In the aftermath of the deadly shooting at Stoneman Douglas High School in Parkland, Florida this month, some universities are now reassuring high school students and would-be applicants that it’s OK for them to engage in protests regarding gun laws.
That is countering an effort by some high schools to intimidate kids out of demonstrating. Most prominently, as BuzzFeed News reported on Thursday, a Texas high school put out a notice stating that any students who participated in a gun-related school walkout “could face an in-school suspension” as a result.
Now, as if to reassure high schoolers throughout the country that protest is not anathema to institutions of higher learning, some college administrators are speaking out. For instance, Yale Senior Assistant Director of Admissions Hannah Mendlowitz wrote that no student accepted to Yale would have their acceptance rescinded over participation in the walkout, and she made it clear she was in full support of the cause.
“Yale will NOT be rescinding anyone’s admission decision for participating in peaceful walkouts for this or other causes, regardless of any high school’s disciplinary policy. I, for one, will be cheering these students on from New Haven,” she wrote, in a blog titled “In Support Of Student Protests.”
Administrators with Boston University, the University of Massachusetts Amherst, and the Massachusetts Institute of Technology, better known as MIT, have also weighed in, assuring prospective students that they won’t be penalized for participating in the protests.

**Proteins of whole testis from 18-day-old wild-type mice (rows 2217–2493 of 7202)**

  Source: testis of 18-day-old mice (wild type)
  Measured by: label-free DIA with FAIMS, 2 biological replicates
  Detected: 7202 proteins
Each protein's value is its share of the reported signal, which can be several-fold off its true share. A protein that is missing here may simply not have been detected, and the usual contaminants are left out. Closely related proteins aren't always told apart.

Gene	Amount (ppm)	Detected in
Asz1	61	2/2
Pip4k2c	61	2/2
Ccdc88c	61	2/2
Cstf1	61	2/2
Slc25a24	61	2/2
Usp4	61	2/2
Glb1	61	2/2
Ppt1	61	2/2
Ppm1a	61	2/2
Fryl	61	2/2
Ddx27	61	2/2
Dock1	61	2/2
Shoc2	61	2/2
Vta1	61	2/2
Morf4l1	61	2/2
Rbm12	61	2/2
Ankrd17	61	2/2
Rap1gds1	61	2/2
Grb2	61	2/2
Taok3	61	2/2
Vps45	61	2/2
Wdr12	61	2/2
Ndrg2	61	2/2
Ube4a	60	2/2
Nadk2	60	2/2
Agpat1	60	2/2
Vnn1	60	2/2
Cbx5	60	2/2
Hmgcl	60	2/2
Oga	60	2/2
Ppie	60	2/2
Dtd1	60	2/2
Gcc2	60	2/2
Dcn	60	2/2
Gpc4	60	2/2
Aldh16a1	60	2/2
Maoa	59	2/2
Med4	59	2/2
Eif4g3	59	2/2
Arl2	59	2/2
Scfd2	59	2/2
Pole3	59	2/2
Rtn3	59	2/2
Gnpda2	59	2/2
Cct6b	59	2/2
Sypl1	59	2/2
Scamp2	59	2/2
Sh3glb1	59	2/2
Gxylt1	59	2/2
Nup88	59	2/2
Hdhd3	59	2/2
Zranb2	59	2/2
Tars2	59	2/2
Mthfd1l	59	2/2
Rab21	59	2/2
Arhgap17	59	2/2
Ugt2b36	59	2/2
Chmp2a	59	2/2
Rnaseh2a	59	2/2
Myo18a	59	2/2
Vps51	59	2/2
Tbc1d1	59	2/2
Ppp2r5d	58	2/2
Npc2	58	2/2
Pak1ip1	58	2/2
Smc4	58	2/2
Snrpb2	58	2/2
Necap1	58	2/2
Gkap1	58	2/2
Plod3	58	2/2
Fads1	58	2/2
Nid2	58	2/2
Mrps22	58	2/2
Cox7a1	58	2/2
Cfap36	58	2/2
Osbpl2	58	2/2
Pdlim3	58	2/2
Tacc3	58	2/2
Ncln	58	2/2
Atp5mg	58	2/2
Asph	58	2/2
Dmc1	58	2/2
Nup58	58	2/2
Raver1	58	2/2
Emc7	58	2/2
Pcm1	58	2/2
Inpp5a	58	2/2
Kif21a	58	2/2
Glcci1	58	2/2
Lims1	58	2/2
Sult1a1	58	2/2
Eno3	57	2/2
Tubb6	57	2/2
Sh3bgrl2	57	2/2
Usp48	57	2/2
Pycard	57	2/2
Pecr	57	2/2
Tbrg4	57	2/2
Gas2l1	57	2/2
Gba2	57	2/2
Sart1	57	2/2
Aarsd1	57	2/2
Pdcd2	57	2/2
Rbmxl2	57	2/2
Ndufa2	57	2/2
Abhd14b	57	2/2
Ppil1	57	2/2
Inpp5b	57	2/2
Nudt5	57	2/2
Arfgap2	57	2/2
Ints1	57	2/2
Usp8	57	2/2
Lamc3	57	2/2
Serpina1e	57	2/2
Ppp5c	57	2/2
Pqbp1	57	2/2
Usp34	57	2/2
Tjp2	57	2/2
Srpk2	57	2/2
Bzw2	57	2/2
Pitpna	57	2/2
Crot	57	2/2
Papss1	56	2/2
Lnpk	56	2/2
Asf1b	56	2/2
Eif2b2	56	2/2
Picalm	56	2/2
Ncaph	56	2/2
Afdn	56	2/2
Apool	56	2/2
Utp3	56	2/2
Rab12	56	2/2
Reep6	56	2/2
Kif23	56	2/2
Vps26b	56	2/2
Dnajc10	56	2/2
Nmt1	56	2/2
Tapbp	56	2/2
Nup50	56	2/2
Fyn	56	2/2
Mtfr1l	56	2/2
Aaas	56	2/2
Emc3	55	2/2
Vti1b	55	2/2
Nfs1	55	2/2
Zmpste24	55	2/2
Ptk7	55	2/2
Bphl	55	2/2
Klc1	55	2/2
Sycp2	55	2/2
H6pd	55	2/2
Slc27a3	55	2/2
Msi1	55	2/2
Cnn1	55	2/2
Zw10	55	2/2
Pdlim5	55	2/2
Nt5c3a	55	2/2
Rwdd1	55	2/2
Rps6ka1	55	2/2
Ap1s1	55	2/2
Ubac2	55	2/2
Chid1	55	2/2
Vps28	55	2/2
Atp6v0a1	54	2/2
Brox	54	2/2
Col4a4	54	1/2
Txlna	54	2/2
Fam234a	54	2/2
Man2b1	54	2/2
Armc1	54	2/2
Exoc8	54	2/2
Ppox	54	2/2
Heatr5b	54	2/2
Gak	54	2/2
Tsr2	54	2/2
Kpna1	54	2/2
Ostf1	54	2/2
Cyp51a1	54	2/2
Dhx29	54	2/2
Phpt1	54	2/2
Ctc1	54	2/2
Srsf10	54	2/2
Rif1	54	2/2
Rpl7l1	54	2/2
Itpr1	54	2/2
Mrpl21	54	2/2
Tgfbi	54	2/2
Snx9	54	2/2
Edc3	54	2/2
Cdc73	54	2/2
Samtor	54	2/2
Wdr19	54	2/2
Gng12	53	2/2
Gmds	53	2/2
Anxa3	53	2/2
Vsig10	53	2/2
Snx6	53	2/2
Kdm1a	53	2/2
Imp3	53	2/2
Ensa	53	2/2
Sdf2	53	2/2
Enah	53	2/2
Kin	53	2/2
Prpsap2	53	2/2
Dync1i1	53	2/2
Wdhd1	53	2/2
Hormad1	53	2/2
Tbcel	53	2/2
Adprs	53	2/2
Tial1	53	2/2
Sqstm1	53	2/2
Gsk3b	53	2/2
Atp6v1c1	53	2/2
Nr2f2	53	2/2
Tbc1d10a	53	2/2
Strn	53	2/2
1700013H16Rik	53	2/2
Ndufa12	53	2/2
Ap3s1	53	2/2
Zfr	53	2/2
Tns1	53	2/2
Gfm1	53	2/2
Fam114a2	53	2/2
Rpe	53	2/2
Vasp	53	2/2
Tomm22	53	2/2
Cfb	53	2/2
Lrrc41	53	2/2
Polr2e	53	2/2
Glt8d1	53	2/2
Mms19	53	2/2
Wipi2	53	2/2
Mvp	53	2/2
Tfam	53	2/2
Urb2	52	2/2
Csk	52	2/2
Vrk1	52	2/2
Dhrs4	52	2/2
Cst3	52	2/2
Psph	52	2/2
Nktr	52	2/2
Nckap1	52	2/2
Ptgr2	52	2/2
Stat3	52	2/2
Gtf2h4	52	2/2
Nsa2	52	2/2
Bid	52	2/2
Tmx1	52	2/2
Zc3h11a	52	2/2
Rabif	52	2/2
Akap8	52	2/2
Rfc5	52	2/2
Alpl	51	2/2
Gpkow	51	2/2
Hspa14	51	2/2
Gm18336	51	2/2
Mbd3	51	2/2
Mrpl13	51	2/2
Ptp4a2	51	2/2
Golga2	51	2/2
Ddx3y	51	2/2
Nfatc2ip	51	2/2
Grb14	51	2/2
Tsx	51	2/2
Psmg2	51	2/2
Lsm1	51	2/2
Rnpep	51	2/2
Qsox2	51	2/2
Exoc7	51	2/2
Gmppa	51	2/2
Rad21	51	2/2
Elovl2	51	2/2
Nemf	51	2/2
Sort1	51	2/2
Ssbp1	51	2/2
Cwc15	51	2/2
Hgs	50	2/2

Admission to BU will not be jeopardized should your school levy a penalty for participating in peaceful protests, such as the National School Walkout Day. See Dean of Admissions Kelly A. Walter's full statement here: https://t.co/Xikz3HkClJ @BU_Tweets #StudentsStandUp— BU Admissions (@ApplyToBU) February 23, 2018
Students: If you participate in peaceful protests against gun violence and receive school discipline for walking out, staging your protest, etc., please rest assured that you can report it to UMass Amherst, and we won't hold it against you. #ParklandStudentsSpeak— UMass Undergraduate Admissions (@UMassAdmissions) February 22, 2018
In short, it seems as if many colleges are backing the students’ walkout plans, valuing the use of the First Amendment in response to issues surrounding the Second Amendment. There is already a pair of walkouts planned in the coming months, one on March 14, the one-month anniversary of the Parkland shooting, and one on April 20, the anniversary of the 1999 Columbine High School shooting. These are in addition to the high-profile “March For Our Lives,” which is slated for March 24.